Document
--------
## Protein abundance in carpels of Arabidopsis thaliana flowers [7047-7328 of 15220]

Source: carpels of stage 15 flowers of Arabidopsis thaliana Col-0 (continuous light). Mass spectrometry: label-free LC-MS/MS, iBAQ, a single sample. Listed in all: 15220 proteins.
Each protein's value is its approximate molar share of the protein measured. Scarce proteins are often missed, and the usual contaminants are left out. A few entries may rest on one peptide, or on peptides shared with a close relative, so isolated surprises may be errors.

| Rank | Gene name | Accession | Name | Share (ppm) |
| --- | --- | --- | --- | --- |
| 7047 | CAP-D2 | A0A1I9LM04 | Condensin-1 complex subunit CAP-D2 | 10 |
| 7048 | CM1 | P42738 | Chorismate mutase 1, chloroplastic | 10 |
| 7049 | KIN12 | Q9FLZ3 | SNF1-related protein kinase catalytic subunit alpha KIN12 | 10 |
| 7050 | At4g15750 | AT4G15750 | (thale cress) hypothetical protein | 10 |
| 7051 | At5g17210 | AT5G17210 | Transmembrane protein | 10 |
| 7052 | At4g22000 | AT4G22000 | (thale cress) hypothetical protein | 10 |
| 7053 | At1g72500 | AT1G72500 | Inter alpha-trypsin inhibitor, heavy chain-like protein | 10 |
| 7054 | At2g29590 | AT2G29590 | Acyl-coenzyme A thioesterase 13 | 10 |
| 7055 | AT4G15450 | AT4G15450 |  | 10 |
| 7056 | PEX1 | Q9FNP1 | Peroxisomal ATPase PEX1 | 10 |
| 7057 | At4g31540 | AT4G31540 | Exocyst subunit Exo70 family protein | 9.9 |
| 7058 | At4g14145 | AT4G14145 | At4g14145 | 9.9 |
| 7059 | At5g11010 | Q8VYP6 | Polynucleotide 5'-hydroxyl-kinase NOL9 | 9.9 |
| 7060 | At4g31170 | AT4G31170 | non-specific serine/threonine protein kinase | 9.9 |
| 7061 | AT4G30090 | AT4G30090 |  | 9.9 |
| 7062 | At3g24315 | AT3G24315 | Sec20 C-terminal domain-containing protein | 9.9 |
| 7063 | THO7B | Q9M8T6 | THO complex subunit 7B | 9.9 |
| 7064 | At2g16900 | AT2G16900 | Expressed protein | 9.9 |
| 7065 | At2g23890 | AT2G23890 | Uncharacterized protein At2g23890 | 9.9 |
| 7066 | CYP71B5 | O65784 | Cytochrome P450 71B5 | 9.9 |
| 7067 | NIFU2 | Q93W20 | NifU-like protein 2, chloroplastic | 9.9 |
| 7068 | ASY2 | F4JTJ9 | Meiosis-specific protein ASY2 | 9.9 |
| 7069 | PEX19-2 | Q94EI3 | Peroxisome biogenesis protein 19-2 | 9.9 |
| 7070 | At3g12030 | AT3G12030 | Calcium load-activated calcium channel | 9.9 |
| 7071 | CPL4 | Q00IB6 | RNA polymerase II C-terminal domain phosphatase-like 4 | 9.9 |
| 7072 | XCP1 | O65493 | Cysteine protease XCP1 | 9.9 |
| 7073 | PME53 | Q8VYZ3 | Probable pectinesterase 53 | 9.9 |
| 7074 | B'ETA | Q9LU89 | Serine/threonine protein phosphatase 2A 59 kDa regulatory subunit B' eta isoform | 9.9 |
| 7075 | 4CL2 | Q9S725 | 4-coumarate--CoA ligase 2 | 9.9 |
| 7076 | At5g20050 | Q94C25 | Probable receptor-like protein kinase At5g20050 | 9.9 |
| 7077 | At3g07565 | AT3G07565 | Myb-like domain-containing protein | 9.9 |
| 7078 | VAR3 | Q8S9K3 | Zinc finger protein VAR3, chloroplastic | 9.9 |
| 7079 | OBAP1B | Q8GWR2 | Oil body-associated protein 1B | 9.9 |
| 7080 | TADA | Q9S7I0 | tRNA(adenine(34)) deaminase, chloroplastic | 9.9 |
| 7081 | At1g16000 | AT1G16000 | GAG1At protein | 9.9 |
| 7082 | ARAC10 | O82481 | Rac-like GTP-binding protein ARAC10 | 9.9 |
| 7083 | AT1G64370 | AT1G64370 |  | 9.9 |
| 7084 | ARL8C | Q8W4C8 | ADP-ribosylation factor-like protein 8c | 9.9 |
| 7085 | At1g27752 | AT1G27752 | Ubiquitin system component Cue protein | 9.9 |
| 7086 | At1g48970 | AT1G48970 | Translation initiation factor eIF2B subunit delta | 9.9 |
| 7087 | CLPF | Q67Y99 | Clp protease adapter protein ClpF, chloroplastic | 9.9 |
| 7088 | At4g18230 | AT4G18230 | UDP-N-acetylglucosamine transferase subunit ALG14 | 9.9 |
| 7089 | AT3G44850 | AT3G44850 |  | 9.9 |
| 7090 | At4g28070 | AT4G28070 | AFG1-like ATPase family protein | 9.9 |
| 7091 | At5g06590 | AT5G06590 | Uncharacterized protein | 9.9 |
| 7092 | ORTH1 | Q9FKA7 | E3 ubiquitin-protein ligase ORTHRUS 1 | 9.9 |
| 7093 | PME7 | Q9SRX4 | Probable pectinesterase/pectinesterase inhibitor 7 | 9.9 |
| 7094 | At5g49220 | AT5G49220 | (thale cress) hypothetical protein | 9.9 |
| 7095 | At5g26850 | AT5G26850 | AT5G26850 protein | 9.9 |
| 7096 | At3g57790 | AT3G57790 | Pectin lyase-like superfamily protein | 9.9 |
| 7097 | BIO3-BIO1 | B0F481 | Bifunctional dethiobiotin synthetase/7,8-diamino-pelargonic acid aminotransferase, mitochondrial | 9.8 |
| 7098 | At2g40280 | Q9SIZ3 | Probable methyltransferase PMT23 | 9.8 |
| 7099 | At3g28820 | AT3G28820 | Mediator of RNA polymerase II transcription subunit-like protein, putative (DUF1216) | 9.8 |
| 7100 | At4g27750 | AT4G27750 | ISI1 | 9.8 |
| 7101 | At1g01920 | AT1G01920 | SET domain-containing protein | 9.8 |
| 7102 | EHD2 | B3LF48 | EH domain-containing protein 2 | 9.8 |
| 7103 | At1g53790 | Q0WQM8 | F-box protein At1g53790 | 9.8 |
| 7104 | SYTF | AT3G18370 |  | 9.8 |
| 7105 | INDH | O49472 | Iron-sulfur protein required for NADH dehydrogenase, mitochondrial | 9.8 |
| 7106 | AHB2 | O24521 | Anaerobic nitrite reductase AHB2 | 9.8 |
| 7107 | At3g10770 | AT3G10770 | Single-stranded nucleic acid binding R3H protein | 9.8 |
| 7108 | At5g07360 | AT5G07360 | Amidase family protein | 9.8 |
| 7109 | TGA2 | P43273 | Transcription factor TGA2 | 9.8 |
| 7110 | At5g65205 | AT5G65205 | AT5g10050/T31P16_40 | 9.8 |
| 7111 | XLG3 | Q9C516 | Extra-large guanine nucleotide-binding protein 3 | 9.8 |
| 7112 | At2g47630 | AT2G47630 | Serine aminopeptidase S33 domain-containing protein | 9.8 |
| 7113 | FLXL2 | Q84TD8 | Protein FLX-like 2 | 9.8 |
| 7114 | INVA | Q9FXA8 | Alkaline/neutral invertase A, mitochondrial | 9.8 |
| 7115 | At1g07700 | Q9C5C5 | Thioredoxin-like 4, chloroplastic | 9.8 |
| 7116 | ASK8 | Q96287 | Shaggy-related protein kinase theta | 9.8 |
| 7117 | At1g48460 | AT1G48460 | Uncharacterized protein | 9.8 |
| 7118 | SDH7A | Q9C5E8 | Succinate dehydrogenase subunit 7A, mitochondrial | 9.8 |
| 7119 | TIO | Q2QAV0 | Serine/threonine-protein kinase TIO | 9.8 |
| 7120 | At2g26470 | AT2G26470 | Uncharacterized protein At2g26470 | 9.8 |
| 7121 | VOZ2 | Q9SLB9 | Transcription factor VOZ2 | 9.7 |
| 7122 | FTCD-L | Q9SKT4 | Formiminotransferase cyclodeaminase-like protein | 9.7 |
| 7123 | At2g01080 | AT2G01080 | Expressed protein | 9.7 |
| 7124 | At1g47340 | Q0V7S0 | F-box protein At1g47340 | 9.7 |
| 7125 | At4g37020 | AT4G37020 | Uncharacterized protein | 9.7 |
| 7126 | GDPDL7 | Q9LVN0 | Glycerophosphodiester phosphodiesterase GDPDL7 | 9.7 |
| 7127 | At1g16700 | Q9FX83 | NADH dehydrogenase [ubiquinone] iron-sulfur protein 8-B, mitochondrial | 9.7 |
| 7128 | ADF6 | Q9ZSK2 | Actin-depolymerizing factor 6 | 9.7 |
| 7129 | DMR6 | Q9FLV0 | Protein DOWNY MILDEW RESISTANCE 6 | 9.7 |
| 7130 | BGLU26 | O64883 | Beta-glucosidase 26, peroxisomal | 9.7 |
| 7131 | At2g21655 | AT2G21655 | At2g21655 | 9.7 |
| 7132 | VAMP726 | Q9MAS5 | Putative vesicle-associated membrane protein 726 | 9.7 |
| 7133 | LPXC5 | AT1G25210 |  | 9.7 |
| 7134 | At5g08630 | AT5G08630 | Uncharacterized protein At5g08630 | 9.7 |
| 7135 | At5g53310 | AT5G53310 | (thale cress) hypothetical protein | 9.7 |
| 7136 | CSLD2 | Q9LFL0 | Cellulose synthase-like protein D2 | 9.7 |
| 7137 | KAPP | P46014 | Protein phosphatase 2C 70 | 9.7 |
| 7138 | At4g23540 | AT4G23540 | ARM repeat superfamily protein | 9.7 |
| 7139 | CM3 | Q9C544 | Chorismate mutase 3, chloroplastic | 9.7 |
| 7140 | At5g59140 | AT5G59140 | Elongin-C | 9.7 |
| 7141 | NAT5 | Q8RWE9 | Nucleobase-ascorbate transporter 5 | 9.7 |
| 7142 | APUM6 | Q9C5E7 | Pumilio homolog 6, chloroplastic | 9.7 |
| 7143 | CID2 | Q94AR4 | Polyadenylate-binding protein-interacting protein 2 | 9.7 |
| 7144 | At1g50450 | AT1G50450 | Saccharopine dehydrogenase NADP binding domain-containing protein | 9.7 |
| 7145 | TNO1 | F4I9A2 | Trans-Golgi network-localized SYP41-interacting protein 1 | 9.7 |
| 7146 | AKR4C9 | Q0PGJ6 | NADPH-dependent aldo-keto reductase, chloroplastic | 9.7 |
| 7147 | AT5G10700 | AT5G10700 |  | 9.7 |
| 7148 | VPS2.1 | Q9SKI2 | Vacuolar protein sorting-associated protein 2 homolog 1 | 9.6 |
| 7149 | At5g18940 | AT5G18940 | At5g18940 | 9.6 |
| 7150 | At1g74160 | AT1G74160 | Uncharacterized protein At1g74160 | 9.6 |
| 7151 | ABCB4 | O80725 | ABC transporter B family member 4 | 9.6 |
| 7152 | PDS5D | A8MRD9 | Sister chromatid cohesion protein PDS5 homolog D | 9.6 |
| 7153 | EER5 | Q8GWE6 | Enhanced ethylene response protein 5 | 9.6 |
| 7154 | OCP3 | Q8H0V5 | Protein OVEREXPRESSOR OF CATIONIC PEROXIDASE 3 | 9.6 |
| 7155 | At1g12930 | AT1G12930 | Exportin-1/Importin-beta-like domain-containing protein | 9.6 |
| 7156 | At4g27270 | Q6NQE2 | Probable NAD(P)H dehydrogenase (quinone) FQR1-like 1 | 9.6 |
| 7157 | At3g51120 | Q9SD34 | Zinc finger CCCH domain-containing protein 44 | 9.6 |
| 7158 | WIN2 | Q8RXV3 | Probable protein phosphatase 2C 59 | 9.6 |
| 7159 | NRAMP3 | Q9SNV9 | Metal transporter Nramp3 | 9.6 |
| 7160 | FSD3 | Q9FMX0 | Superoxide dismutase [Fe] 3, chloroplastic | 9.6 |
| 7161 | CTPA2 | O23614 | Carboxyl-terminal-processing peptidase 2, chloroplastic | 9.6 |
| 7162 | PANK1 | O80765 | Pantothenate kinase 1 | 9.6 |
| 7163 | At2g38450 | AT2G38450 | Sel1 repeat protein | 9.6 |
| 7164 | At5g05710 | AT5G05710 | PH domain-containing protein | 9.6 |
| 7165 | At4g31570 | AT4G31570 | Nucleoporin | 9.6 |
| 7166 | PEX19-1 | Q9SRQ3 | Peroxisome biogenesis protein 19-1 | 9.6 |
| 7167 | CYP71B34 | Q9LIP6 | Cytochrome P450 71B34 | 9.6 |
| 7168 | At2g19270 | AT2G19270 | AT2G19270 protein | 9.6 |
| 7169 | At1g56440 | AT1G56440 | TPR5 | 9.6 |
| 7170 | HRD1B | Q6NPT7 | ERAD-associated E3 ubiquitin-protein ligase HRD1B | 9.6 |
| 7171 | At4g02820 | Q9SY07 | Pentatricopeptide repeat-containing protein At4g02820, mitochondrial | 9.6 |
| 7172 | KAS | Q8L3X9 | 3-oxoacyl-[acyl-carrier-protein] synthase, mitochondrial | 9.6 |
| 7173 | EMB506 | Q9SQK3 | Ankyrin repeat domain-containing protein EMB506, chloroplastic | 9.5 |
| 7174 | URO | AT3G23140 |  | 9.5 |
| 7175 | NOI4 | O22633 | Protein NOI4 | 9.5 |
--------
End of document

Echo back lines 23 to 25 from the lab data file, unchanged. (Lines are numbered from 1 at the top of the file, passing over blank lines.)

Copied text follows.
| 7064 | At2g16900 | AT2G16900 | Expressed protein | 9.9 |
| 7065 | At2g23890 | AT2G23890 | Uncharacterized protein At2g23890 | 9.9 |
| 7066 | CYP71B5 | O65784 | Cytochrome P450 71B5 | 9.9 |